Sunday, August 19, 2018

Embodied cognition, Painting and Heartache.

This last year has brought me all kinds of opportunities for growth. At this ripe old age I would say that heartbreak in life is unavoidable. Heartbreak is just the process of us learning to accept the joy that comes and eventually goes in life. The gifts the universe gives us are all transitory... and if we cannot gracefully accept that all things must pass, than those gifts become barbed hooks and tear us apart as they move out of our lives again. If we can open ourselves to joy without attachment then they become waves, washing over us, and we can be open and aware of all of the new joys that are constantly becoming  available to us.

Negotiating that sometimes frustrating, and at turns transcendent act of awareness is what the practice of painting is about for me. Not everything I paint is great, not everything I see is great, but if my awareness is great and my acceptance of things as they meet my reality remains steadfast, then I feel like I am actually giving a gift back to the universe. My awareness is a gift of gratitude to the wonders of our world. The breathing leaves and skipping birds, the dark resting stones and the bright clear sky, the bent grey branch and the folded yellow petals, and maybe most wonderful, the way all these parts move with each other, breathing the same air, allowing the same precious rays of sunlight to bend all over them. Ugh. Its almost too much.

The other wild thing to me is that most of my life doesn’t feel like this. Mostly I’m stressing about work or stuck in traffic or trying to figure out how to communicate with my children, or just feed them before soccer practice. I often feel frustrated and overwhelmed, or all out scared as hell. I’m sure we share some of those feelings, however for many of us there is a practice that allows us to pause, breathe and be grateful. This practice often allows us to bend or stretch time and heightens our senses, as well as quieting the inner voices that sometimes are no help at all really.

There is a short list of things I do that really make me feel better when those stressors and negative voices get out of hand.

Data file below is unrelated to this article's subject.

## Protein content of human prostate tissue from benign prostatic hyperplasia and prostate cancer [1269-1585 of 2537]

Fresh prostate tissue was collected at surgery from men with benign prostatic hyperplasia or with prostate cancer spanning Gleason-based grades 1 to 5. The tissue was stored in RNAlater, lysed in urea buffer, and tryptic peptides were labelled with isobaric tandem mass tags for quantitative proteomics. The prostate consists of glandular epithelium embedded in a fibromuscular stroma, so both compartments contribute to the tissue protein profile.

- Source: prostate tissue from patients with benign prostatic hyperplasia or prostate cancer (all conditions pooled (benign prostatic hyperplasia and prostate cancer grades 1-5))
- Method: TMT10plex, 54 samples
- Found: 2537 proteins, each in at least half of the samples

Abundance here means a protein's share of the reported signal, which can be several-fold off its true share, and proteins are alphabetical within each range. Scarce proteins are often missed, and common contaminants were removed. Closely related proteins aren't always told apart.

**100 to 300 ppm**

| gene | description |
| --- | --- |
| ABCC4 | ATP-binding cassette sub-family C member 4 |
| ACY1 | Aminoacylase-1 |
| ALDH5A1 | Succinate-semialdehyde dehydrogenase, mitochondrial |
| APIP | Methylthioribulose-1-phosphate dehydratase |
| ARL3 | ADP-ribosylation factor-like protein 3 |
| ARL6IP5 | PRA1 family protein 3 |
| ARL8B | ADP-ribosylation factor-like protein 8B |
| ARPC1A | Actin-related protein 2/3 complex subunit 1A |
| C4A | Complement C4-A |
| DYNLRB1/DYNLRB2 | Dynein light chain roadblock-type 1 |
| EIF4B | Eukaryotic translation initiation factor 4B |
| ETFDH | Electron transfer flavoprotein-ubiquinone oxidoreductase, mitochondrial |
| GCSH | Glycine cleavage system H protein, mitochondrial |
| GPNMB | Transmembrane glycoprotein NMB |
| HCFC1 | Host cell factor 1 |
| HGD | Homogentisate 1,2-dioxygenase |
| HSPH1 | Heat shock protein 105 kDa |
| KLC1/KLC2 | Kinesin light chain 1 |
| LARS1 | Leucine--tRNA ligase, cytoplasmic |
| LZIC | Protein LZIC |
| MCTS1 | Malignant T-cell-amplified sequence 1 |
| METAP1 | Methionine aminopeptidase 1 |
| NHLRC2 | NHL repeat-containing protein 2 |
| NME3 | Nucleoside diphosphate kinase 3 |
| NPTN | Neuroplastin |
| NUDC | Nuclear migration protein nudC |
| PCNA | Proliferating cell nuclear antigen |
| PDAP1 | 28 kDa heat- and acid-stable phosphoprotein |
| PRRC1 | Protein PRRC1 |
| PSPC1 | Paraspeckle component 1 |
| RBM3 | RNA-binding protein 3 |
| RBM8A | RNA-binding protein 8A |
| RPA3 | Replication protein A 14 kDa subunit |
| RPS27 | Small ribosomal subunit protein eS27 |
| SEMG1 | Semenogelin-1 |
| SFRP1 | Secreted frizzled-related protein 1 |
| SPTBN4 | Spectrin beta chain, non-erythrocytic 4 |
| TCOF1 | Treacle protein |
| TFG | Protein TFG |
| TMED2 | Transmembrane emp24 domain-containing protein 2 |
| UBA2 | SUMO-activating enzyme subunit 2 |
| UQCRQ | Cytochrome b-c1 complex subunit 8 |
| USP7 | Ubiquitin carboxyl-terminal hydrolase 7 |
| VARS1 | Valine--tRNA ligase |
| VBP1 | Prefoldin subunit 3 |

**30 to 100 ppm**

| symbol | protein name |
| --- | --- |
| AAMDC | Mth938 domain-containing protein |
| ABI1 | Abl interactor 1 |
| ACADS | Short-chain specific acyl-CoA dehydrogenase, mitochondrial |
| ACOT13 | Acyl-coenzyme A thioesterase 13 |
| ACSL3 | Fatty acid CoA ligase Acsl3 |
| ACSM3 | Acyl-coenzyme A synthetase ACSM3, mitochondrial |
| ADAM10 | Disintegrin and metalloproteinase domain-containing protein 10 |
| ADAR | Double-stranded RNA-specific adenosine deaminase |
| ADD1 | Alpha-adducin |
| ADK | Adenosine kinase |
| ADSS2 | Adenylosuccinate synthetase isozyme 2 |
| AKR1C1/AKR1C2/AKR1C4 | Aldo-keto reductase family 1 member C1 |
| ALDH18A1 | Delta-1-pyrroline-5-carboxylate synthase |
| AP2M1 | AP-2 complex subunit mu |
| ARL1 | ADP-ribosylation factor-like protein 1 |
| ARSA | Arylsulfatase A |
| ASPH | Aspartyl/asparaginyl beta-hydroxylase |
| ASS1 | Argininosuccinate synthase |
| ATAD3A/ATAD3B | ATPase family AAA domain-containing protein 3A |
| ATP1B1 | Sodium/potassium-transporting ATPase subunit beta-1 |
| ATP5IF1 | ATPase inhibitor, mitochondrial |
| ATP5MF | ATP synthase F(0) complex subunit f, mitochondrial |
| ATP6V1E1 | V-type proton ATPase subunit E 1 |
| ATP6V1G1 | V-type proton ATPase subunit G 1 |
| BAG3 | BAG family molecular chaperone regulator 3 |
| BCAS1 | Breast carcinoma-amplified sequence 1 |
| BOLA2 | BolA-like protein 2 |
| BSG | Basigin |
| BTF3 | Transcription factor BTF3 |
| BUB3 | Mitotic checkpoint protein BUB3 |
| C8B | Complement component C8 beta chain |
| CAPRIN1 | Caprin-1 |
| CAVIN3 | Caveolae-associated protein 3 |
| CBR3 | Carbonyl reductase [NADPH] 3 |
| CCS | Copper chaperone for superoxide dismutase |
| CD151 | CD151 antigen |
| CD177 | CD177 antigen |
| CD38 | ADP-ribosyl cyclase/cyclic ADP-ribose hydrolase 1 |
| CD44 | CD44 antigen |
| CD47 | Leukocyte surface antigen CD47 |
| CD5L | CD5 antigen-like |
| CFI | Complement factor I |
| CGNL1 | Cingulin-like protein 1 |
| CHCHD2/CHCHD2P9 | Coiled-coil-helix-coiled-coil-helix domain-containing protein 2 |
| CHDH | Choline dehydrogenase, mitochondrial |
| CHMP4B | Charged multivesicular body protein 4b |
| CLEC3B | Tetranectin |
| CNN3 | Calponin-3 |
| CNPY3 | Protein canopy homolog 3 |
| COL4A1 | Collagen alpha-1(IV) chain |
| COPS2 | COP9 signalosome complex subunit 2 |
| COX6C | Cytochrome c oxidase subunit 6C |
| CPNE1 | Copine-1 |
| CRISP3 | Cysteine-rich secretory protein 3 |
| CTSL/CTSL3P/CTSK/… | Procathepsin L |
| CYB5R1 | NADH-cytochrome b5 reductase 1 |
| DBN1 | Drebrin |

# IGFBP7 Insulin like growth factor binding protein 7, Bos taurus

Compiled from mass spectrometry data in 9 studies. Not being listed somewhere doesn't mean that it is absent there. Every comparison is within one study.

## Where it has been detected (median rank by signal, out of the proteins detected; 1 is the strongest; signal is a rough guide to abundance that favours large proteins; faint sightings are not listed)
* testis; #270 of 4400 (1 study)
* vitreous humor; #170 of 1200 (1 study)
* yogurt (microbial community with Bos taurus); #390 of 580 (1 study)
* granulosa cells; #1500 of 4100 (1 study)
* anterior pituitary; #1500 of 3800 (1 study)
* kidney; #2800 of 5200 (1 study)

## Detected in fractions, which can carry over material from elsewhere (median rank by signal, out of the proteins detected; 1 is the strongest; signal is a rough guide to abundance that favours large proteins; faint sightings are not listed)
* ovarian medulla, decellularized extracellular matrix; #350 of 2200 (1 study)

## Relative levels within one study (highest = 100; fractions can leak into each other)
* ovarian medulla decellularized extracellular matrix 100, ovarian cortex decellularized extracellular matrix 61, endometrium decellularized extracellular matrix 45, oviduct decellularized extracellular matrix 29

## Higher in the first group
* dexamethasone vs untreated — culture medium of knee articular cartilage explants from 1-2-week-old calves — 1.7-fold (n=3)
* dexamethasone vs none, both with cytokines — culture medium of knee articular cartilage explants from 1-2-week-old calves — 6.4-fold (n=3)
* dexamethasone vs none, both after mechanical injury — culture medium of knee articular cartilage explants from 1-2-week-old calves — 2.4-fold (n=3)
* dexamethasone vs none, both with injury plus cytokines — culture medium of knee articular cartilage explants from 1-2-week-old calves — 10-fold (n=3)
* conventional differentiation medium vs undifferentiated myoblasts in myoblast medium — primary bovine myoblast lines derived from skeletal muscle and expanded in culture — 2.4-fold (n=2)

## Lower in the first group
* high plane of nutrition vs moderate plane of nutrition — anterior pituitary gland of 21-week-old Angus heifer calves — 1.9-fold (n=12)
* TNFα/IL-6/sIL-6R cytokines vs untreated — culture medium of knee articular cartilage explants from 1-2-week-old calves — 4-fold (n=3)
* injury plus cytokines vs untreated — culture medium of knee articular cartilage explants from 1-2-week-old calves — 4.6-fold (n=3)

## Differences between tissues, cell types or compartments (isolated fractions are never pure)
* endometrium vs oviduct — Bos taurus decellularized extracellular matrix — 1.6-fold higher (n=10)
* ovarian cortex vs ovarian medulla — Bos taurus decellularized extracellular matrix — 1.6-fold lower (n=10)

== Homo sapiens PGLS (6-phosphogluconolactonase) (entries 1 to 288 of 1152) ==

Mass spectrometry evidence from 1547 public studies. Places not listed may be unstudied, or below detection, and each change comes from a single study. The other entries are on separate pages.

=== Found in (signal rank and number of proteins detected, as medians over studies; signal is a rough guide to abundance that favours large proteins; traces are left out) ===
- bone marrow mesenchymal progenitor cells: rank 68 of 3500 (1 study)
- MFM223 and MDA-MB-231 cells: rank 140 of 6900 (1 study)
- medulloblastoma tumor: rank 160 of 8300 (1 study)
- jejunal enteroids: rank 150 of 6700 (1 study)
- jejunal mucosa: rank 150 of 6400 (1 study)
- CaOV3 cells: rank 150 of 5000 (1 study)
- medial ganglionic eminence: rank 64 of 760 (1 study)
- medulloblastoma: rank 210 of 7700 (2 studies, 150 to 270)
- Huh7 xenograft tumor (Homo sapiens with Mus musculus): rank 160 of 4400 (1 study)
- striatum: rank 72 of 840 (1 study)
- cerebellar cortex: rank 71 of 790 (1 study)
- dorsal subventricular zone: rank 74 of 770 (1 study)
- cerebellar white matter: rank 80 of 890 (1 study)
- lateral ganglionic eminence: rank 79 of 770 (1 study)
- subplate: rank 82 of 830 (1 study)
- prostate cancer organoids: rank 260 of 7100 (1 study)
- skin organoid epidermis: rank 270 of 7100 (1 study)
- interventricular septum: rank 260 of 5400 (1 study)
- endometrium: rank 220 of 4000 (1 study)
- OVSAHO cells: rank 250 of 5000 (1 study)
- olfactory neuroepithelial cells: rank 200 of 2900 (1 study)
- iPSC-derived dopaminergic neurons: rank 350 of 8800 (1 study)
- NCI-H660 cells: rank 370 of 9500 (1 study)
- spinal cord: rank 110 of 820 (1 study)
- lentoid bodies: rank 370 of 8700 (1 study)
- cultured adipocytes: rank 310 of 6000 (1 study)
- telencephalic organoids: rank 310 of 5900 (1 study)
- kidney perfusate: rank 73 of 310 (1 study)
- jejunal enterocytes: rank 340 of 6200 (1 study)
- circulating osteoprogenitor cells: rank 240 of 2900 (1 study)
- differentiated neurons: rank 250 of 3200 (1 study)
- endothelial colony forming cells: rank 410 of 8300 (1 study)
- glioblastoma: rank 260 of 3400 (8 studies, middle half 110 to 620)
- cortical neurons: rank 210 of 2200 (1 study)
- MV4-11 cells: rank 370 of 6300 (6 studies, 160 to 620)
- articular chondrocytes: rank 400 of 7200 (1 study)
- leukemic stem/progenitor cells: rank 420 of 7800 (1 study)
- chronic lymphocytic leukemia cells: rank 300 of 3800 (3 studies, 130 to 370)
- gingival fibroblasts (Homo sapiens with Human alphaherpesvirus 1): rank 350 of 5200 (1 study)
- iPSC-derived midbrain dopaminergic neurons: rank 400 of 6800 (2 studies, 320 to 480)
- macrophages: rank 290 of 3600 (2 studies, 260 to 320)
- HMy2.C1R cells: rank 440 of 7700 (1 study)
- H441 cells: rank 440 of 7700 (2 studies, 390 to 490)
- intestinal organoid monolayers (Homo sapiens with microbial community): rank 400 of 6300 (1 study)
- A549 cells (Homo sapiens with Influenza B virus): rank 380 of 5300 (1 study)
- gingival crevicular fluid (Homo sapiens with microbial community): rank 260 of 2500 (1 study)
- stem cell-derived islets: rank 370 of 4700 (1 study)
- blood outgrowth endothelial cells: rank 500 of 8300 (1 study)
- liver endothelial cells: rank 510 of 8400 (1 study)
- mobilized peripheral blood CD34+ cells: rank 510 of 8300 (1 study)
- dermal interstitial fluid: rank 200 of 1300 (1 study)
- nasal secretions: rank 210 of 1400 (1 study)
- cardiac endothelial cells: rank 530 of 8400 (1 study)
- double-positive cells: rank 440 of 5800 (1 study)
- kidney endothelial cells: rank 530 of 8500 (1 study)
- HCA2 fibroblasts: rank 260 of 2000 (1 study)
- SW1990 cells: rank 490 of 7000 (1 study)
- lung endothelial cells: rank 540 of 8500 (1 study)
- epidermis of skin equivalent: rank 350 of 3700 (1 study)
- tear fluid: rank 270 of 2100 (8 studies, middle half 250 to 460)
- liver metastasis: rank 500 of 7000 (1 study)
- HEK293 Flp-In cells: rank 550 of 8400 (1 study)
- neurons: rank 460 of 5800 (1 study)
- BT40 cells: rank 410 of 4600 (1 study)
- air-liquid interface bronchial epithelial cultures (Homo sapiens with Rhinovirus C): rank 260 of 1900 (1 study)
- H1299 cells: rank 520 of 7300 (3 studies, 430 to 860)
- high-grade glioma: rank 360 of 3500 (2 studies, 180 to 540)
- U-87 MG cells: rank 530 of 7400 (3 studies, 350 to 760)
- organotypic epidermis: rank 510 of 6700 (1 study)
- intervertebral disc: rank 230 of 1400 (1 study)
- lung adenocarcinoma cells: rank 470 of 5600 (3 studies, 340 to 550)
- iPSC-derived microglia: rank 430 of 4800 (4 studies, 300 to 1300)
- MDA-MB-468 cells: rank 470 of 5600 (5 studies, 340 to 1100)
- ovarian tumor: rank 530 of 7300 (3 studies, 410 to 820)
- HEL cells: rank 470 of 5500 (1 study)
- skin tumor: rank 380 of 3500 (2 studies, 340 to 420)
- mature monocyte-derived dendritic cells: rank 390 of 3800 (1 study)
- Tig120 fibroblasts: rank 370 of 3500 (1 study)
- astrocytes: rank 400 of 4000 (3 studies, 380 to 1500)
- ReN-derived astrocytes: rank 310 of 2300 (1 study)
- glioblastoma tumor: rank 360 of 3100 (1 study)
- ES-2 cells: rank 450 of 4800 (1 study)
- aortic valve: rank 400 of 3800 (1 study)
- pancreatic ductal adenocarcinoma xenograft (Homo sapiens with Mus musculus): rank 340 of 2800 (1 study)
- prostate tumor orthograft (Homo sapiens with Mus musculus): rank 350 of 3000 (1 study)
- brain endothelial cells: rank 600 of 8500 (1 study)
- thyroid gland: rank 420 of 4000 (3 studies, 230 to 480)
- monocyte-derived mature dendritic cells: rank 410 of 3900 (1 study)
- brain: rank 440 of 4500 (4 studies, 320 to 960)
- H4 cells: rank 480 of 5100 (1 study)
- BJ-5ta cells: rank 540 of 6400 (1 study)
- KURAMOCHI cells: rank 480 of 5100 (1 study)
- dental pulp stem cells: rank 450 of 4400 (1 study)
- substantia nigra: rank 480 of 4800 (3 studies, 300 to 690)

1)    talk therapy
2)    running
3)  spending time with friends and family
4)    drawing and painting

Your list is ( I’m sure ) different, but if your at all interested in how to make creating art into one of those tools in your life, then join me, ‘cuz I’m ‘bout to get into it again. This time by using examples of actual paintings that I may consider good or sometimes even not my faves, and doing my best to explain how my mind, body and the space around me interact to create not only that painting but the opportunity to open that moment up to my awareness., as a practice of gratitude.

Here we go. The image to the right is a portrait of the west facing slope of mount hood. There I was, a year ago, hoofing it through the dust. I was carrying a heavy heart, and my paint box, not light physically or emotionally. I carry the weight of my eroding marriage with me, as I look over the glacial landscape trying to find something I wouldn't mind staring really hard at for an hour or more. but everything looks gorgeous. How to choose? This is one of those moments I just gave up and sat down and started painting. and its one of my favorites. so much light and surface, it scared me. There was no simple one thing to look at. but the hill, scoured by ice all killed me. the small life that fought for it, came up all around me. It told me that it is ok to fight for daylight. get your green wings out in the sun, even for a few weeks. This is a barren moonscape graced by the strongest little green living things. I say thank you, to the sun and the earth, and I put the pigment on the paper. The image is what it is..what you see. But there is no way to accurately express the multifaceted sensory experience of life. Yet, we keep trying.